Review: Red-Headed Stepchild by Jaye WellsRed-Headed Stepchild by Jaye Wells
Series: Sabina Kane #1
Published by Orbit
Pages: 304
Genres: Urban Fantasy
Source: Purchased myself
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Also in this series: The Mage in Black, Green-Eyed Demon, Silver-Tongued Devil

In a world where being of mixed blood is a major liability, Sabina doesn't really fit in. And being an assassin - the only profession fit for an outcast - doesn't help matters. But she's never brought her work home. Until now.
Her latest mission is uncomfortably complex and threatens the fragile peace between vampire and mage races. As Sabina scrambles to figure out which side she's on, she uncovers a tangled political web, some nasty facts about her family, and some unexpected new talents. Any of these things could be worryingly life changing, but together they could be fatal...

Sabina Kane: She's down, but she's not out.

Thoughts: I LOVED this book! This is my first five star read this year, and to come from an author I knew nothing about, well, it is a pleasant surprise!

Where to start? Well, RHSC is really pure, action-packed, no-frills urban fantasy. But it is just plain funny! Even though this was a tough book, it was also really hysterical. Jaye Wells has a great sense of humour and here is one scene that I just have to share:

“Why haven’t you exploded yet?” The demon was closer now, only a few feet away. I opened one eye to look at the arrow. Blood bloomed from the site of impact, just over my left breast.

“I—I don’t know.” Holding myself up became difficult as the seconds passed.

“Hmm. I wonder if I should stake you just to be sure.”

“I’d really prefer it if you didn’t,” I said. “I’m sure I’ll ignite any second.”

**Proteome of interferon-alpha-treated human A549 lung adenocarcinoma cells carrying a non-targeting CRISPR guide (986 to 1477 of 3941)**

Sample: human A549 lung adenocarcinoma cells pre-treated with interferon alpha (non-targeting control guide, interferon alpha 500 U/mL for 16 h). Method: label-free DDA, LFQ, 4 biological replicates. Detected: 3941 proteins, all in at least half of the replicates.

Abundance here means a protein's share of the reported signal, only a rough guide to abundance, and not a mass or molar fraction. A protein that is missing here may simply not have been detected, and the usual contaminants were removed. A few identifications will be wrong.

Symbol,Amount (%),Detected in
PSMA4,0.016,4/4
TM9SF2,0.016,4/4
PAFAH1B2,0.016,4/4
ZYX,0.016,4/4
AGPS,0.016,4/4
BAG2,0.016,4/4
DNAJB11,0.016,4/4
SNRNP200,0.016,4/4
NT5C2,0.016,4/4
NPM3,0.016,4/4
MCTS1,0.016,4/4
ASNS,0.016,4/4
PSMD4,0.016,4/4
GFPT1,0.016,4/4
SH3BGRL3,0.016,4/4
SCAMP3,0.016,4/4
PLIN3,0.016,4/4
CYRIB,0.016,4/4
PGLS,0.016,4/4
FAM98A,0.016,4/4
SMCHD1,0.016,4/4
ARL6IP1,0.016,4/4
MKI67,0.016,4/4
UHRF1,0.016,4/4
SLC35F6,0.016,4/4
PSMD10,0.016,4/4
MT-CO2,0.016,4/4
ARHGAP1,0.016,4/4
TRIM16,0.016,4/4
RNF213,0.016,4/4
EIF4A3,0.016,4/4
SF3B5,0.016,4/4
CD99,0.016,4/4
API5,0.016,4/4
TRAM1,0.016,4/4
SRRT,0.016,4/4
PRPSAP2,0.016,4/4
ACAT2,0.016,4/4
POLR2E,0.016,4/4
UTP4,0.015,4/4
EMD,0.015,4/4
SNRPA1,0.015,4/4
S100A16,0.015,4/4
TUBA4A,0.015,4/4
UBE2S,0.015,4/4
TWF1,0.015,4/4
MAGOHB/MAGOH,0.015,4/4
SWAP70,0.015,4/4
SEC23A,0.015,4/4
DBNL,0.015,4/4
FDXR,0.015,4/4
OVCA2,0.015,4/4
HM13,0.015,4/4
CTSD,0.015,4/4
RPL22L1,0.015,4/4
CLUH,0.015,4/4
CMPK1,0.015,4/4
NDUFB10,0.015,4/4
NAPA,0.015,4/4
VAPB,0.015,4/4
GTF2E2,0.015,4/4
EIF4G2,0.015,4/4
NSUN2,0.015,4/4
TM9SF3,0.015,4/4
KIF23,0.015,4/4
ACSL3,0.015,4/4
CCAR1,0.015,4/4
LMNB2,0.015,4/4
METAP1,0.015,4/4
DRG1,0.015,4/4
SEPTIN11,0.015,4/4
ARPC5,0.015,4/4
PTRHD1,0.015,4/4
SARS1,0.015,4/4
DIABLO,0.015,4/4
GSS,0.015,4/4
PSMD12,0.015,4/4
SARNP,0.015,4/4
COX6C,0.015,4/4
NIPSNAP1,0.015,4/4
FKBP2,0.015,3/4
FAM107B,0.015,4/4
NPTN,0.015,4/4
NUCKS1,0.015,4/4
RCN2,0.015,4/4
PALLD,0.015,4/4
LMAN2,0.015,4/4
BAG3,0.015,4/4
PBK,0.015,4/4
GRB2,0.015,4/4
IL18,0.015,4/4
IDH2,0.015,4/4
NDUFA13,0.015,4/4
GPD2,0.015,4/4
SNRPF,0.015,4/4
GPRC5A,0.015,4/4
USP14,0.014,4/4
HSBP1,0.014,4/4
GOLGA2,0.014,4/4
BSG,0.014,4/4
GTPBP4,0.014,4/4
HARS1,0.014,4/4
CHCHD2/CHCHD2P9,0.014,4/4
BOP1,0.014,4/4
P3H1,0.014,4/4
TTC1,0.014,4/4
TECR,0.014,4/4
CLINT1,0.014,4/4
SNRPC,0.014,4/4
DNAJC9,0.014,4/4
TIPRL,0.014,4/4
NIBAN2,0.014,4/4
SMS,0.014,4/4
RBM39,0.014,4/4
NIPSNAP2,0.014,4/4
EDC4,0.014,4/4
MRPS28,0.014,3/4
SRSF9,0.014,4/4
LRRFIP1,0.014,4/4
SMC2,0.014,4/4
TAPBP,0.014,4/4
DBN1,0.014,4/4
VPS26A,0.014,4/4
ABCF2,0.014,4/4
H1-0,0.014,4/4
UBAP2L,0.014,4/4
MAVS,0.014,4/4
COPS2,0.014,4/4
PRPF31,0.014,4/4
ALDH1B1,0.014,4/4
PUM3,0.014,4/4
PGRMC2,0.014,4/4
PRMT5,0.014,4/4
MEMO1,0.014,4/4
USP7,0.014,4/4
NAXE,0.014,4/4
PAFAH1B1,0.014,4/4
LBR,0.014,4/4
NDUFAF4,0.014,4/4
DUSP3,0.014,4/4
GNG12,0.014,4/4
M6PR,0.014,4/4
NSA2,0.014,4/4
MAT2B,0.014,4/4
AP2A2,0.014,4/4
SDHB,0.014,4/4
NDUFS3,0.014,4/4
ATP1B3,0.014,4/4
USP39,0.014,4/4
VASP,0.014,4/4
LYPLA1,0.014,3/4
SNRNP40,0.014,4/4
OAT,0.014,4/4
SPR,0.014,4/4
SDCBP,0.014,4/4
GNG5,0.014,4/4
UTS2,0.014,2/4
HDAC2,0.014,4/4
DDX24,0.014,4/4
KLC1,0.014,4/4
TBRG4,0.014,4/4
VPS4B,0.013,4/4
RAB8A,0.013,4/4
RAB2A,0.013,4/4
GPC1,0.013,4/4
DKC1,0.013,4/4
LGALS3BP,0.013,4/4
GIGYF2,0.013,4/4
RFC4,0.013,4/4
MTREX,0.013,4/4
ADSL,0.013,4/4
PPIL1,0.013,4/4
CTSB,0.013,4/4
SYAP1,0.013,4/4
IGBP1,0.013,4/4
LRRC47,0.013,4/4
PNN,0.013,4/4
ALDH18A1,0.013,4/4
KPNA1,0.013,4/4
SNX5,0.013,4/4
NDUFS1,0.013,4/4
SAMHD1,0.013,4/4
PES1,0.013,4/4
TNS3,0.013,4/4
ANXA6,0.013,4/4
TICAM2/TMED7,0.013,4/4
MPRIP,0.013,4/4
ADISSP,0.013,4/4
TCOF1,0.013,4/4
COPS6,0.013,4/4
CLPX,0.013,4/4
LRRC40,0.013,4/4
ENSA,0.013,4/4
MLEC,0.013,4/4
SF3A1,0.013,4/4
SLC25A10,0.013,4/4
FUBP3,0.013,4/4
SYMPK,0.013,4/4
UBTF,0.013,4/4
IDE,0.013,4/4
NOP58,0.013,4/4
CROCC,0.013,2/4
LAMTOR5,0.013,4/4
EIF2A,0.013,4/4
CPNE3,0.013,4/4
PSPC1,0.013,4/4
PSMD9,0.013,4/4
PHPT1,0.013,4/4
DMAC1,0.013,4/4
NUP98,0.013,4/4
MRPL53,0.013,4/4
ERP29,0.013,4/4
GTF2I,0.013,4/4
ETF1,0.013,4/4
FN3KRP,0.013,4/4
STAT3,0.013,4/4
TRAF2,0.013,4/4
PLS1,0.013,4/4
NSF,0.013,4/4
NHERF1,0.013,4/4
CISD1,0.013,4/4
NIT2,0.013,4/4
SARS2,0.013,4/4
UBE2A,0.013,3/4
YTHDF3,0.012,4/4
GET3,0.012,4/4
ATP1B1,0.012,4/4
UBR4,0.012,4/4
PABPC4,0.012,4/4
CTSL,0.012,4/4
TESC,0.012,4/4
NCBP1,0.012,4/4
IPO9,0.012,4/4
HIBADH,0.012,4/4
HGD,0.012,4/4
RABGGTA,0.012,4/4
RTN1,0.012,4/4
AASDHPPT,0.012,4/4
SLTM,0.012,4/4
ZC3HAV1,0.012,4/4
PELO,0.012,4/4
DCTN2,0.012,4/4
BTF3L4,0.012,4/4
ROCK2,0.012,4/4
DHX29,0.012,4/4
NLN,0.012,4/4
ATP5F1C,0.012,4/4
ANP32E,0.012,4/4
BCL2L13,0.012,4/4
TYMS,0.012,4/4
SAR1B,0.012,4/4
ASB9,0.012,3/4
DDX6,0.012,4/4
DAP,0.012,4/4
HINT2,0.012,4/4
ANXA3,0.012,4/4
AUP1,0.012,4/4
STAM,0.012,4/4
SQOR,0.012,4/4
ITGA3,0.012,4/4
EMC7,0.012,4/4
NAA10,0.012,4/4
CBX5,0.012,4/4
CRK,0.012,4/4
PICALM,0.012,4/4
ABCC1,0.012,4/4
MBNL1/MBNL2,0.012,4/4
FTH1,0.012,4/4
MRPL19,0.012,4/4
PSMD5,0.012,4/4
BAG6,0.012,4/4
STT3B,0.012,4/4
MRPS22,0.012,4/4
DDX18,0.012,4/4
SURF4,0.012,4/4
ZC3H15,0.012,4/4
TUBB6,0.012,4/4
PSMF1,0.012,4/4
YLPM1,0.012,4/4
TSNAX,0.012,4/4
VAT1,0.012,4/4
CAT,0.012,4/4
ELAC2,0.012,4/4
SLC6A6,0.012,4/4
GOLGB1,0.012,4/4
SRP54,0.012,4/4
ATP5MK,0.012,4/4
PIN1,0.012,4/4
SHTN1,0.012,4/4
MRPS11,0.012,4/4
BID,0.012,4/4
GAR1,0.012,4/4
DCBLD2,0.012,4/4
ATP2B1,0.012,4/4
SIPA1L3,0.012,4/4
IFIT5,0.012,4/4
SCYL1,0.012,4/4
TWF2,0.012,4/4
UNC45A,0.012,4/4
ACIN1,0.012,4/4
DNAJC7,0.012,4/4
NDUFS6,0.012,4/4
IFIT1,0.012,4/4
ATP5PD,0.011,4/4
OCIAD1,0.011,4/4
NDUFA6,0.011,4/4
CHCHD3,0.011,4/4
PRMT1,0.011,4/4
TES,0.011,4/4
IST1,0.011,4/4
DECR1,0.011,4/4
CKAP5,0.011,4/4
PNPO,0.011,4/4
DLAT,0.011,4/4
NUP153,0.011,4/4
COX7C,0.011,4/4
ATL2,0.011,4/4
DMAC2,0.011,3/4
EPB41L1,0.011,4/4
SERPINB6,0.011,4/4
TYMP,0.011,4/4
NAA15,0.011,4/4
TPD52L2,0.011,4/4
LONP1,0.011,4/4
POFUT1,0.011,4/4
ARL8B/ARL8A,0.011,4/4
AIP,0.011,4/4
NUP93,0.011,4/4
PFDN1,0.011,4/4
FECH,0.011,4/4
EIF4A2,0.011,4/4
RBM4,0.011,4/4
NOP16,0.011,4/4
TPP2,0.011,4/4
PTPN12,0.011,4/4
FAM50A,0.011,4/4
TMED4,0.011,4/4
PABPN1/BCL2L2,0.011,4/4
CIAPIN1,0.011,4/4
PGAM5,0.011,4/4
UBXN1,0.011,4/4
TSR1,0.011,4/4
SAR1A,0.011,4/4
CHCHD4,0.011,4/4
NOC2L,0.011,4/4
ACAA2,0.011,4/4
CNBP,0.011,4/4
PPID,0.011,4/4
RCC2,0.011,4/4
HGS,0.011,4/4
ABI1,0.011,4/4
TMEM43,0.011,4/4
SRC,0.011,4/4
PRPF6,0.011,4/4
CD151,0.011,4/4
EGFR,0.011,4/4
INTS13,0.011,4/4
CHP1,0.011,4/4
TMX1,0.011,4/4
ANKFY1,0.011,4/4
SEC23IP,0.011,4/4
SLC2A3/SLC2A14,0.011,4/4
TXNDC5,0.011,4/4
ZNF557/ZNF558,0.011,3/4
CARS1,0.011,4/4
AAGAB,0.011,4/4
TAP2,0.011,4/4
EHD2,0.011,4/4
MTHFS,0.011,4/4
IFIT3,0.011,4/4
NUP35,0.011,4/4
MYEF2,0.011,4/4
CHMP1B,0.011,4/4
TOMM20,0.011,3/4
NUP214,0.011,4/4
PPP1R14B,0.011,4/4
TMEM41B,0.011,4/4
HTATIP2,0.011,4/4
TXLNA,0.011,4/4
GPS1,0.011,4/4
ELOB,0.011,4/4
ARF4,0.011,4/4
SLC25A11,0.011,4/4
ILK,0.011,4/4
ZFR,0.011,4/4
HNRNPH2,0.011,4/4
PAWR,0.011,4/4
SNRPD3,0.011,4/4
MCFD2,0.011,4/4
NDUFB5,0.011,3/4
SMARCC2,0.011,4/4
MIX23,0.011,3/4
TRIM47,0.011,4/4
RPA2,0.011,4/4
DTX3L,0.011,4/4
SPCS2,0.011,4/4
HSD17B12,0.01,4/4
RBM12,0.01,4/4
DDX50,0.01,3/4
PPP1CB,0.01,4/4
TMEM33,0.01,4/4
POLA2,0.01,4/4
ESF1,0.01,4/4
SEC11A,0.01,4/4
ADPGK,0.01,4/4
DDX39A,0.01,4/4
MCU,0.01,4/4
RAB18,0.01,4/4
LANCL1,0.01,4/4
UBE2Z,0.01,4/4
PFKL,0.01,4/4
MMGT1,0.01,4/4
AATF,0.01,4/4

The book only gets funnier from there. Jaye Wells manages to fit in humour in the most unlikely of places – a lot of it coming from her astounding secondary characters. I was head-over-heels with the demon!cat Giguhl and the mysterious!hot!mage Adam.

The universe is a super complicated one and even though we are tossed straight into the action, it is still an easy verse to get a handle on. She somehow manages to incorporate humour, world-building, appropriate sexual tension, and politics into her faeries, mages, vampires and demons.  Wells says she is inspired by Kim Harrison, and while I can see that in her work, I have to say that I much prefer her work over what I have read from Harrison so far.

As for Sabina, well… it took a while for me to warm up to her. She is cold as ice at the beginning of the book, and I wondered if I could like a character who seemed – at least to start with – to be utterly devoid of a concience! But it meant that watching her open up – even a little bit – to new people with different ideas became very satisfying. Although I am still not in love with Sabina,  I understand her. I see masses of potential in her and can’t wait for the next book!

Kay

Your ghost host at Dead Book Darling
Kay's been blogging about urban fantasy, young adult and werewolves since 2009. She's a firm believer in the many uses of the towel, the science of deduction and other fandom in-jokes. To support her book-buying habit, Kay keeps up a day-job as a science journalist (so feel free to ask her about Physics).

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